Other than watching TV, we keep ourselves busy by finding little jobs within the house that need to be done. We also take time to play gin rummy or some other card game. I am also trying my best to get back to reading (mystery and detective type novels) and have even started reading some of the books on writing I purchased long ago. We make it a point, weather permitting, to take at least two walks around the block every day and to make sure we get our daily step count in for the day we even walk the distance of the house several times a day. Our step goal per day is 3000 steps.

Seeing that we cannot have physical contact with our children, our son has set up Zoom and both my daughter and I now know how to access it and we have video conference calls between the three of us several times a week during which time we play games such as Trivia, Yahtzee, and other such games adaptable to long-distance conferencing.

While it isn’t as good as being able to hug and kiss our children (no matter how old our children get, we still enjoy hugging them when we do get to see them), modern technology such as Zoom, Duo, and Skype, (forms of video conferencing) are a blessing. It would be much harder were we not able to see them during this time of self-isolation.

Before I end this post, let me just mention that all our days are not always fun-filled and jovial. There are days that we too wake up on the wrong side of the bed either in the wrong kind of mood, sad or what have you. But we are fortunate in that we still have each other. When one of us is down, the other is up and vice-versa. Should I do wake up in one of those moods though, I concentrate on the fact that there are many others having it much, much, worse than I do. It doesn’t take long then for me to say to myself, “Suck it up buttercup – we will get through this.”

Time to bring this to a conclusion. How many of you   remember Paul Harvey. I’m talking about his famous words:  And now – the rest of the story.

Our day usually ends with us watching some television and we do our best to end the evening with a sit-com of one sort or another. One sit-com we truly enjoy and watch even if we had seen it before is “As Time Goes By” with Dame Judy Dench and Geoffrey Palmer. There is just something about this show that enables us to retire for the evening knowing that all will be right with the world in the morning.

Until next time!


This week’s topic is the result of a quote I read recently:

“I’m a success today because I had a friend who believed in me and I didn’t have the heart to let him down.” – Abraham Lincoln

With everything that is happening around the world today and the fact that most of us, especially retirees such as myself, have more time than ever to sit around and think, this quote made me think back to a friend I met in the year 1969.

We were taking on what one might call a major life change as an opportunity came up for me to interview for a position in Jacksonville, FL which meant leaving PA. The friend I am referring to was one of the interviewers I met upon arriving in FL. Not only did this individual interview me, he became my immediate supervisor, and subsequently my mentor.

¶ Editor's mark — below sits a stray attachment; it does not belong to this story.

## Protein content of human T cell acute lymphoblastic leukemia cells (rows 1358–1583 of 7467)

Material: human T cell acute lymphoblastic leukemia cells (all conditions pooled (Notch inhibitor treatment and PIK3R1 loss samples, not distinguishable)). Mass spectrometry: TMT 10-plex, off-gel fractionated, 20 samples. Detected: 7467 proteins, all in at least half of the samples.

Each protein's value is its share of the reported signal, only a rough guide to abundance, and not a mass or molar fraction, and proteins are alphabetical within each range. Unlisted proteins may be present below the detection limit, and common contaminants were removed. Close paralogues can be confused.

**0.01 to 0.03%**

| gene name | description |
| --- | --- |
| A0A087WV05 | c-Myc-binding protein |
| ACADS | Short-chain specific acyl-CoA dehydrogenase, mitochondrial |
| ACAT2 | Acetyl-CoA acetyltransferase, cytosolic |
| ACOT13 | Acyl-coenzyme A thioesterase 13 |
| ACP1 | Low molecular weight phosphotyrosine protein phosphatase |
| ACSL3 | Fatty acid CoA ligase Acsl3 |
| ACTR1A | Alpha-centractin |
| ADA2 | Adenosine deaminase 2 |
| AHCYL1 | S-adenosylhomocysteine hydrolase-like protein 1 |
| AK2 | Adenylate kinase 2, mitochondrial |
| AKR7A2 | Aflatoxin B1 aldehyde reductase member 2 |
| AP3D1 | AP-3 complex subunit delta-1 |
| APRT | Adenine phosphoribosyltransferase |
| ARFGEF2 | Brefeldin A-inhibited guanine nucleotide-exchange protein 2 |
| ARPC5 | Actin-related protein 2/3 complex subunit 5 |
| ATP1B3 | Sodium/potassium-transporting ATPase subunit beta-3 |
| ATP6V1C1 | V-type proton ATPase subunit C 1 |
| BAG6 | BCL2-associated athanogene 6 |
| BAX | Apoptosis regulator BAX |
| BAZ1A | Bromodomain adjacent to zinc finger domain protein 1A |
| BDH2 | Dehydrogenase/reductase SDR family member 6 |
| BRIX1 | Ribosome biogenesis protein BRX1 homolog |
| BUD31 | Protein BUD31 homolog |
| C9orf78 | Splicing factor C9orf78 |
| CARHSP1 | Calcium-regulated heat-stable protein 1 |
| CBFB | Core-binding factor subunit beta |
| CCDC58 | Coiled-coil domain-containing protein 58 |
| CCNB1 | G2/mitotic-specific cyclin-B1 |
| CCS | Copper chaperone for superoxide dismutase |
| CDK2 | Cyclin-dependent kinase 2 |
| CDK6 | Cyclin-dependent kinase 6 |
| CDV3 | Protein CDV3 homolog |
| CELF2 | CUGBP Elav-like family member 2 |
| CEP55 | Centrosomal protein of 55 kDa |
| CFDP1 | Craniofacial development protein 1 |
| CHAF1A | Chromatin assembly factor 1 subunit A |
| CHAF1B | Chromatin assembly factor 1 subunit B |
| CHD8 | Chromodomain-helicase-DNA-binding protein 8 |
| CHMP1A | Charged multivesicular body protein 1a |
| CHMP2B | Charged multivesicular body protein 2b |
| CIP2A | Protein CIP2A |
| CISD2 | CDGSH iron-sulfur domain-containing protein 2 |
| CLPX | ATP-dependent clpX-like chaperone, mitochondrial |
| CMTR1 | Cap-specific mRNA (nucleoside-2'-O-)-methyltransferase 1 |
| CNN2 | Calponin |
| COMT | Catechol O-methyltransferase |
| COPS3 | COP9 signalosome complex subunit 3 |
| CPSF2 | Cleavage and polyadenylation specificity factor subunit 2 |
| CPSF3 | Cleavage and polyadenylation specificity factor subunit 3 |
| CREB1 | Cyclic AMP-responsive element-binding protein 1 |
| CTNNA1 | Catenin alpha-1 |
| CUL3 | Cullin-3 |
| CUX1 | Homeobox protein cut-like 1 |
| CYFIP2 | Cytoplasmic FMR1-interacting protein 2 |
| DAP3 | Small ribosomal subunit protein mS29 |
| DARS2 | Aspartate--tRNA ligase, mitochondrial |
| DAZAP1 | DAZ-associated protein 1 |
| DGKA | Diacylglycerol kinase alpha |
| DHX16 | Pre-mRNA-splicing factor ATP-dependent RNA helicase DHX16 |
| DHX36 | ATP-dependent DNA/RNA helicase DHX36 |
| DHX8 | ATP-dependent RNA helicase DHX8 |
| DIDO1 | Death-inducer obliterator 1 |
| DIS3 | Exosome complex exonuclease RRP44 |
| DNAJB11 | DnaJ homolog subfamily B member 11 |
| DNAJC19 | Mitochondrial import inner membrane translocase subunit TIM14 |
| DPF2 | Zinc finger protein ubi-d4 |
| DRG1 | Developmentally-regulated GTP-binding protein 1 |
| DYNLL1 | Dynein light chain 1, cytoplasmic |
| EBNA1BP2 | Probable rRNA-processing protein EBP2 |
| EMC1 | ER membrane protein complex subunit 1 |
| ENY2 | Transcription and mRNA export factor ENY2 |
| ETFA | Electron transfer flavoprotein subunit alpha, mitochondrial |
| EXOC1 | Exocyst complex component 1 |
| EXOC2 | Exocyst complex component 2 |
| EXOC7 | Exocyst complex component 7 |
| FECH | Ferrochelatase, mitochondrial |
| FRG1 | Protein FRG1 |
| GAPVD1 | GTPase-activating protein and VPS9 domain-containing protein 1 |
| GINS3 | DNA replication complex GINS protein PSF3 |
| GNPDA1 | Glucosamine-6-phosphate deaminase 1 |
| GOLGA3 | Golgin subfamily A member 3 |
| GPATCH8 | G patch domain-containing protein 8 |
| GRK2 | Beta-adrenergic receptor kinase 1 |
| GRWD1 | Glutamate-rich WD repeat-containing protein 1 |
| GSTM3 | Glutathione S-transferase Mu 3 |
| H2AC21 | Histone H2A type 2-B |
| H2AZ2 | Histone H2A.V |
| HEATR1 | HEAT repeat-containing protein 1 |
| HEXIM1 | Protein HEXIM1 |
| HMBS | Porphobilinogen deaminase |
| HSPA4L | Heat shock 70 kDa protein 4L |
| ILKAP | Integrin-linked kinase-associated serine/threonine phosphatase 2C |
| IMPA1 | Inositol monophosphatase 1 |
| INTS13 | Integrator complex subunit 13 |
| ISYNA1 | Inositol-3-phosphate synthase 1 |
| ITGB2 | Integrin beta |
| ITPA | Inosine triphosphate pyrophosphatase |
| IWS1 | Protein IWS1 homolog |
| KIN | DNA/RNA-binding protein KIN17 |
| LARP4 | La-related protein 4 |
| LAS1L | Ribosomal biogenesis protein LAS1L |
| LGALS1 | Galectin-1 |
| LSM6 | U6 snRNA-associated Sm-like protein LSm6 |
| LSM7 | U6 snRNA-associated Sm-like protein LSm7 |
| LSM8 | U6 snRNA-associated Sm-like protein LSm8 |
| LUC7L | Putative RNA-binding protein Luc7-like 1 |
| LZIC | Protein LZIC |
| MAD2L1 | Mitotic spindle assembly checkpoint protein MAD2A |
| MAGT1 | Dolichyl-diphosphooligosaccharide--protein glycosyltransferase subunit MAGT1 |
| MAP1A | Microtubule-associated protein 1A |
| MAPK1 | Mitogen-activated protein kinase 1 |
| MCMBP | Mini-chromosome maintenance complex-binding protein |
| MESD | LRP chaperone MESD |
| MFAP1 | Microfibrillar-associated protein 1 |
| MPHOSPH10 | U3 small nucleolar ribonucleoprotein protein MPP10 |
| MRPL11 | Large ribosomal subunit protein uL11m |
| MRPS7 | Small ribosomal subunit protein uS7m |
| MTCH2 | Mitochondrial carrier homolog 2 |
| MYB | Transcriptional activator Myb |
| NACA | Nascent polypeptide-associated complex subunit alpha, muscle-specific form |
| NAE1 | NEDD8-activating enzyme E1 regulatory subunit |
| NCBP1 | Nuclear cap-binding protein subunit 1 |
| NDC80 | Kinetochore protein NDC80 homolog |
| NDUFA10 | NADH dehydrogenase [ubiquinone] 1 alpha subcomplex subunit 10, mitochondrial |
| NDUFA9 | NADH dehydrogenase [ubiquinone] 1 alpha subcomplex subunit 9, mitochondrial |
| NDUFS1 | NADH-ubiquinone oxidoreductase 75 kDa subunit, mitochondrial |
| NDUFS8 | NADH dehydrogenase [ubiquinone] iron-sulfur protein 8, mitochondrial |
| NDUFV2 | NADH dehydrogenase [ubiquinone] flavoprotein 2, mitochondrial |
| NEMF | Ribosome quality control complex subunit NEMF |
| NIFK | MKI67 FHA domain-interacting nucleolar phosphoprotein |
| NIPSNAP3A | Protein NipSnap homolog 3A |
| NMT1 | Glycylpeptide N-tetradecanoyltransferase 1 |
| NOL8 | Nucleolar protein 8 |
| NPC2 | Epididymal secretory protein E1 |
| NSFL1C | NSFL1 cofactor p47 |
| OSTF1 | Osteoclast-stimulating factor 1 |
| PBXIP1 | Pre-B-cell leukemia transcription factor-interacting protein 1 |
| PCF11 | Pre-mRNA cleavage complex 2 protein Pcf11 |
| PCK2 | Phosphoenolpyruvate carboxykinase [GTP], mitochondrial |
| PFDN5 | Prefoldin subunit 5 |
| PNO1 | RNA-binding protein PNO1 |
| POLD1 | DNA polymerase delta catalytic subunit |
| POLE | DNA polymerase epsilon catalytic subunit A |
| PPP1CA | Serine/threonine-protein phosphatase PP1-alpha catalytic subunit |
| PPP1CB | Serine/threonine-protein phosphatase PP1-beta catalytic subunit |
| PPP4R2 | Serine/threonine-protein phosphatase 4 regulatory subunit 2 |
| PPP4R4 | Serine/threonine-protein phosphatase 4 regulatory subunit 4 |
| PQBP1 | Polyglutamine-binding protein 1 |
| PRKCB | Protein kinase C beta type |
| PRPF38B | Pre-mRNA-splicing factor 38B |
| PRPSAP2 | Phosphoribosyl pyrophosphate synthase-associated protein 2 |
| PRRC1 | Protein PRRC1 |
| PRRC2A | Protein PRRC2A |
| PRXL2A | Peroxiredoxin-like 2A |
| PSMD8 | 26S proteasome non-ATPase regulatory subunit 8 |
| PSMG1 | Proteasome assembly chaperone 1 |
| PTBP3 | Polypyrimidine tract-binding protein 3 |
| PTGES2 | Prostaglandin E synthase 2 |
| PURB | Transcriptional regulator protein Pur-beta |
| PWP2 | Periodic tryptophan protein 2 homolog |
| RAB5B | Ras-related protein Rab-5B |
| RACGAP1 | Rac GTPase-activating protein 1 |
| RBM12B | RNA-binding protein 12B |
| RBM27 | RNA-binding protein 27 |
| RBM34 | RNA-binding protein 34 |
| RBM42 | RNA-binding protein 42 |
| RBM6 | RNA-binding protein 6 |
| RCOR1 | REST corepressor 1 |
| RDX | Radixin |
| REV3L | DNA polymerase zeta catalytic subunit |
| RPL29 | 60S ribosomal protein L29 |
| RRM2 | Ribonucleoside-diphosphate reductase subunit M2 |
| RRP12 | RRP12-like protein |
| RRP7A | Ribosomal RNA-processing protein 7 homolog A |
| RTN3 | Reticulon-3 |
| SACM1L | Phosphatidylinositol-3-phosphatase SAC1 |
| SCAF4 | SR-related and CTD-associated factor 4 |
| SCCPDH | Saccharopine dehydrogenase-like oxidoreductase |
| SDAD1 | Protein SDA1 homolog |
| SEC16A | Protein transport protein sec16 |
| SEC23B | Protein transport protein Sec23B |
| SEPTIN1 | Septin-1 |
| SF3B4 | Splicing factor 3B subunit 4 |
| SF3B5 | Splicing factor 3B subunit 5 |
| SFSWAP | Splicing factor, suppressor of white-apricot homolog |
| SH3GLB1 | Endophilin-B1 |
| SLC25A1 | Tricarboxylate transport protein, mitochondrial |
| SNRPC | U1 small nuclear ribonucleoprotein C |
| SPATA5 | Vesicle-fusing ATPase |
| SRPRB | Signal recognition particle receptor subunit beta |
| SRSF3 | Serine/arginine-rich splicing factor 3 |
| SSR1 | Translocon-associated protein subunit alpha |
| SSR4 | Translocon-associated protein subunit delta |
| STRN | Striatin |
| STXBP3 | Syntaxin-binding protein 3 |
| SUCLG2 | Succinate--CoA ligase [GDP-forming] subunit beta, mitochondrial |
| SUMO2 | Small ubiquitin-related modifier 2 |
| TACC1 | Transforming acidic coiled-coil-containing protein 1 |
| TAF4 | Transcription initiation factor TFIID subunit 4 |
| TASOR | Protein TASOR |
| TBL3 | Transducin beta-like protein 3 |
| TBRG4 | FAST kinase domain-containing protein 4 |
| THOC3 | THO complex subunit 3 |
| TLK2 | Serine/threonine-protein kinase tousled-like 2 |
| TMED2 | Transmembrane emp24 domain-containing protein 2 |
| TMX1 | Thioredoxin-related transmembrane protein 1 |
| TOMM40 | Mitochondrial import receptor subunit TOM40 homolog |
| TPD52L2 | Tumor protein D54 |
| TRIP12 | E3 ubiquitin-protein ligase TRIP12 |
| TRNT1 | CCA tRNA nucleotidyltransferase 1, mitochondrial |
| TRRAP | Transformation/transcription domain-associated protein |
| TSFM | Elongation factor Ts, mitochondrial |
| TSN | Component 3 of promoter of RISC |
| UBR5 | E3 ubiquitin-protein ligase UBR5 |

One of the things that we find when taking on a major life change is that there are few things in life that are more helpful than a supportive friend. Think about it for a minute. A friend such as this is there for you providing ideas, suggestions, and if a true friend, does so with a positive attitude. Your desire to succeed at whatever you choose as your goal in this new endeavor becomes their goal as well.

During this friendship you realize you want to succeed because it is apparent that they want you to succeed as well. Their desire for you to succeed boosts your own motivation for success. My desire to not let this new best friend down added to my own personal desire and subsequent ability to succeed at my own goal.

By sharing my goals, which at the time was to achieve a particular professional insurance designation, CPCU, (Chartered Property and Casualty Underwriter), not only was he supportive, he provided guidance and stood by me to achieve the designation I wanted and was instrumental in my obtaining other designations along the way.

As we know, lives change over the years. Without going into detail, later in our careers, I became the interviewer and my friend became the subject of the interview, (due to a life change they were going through). The interview was successful and I was able to offer my friend a job as my subordinate.

What does this tell us? Cherish your friends, their worth is priceless!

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Retirement Does Not Have To Be Boring


One of the things I find myself doing on a regular basis is question my sanity. Good news is that it doesn’t answer me and well, being the intelligent being that I am, I take it as a sign that I’m still in charge of my facilities, in spite of the fact that my sanity has decided to keep quiet on the subject.

At times I have to remind myself that it is 2020, not 2000 and thus I should remember to stop volunteering for stuff I just do not have time for. Living the retired life is a lot of fun, but, being over 70, soon to be 80, a grandfather and great-grandfather, oh, and by the way, did I say retired, doesn’t mean I have to utter “yes” to every little task I am asked to do.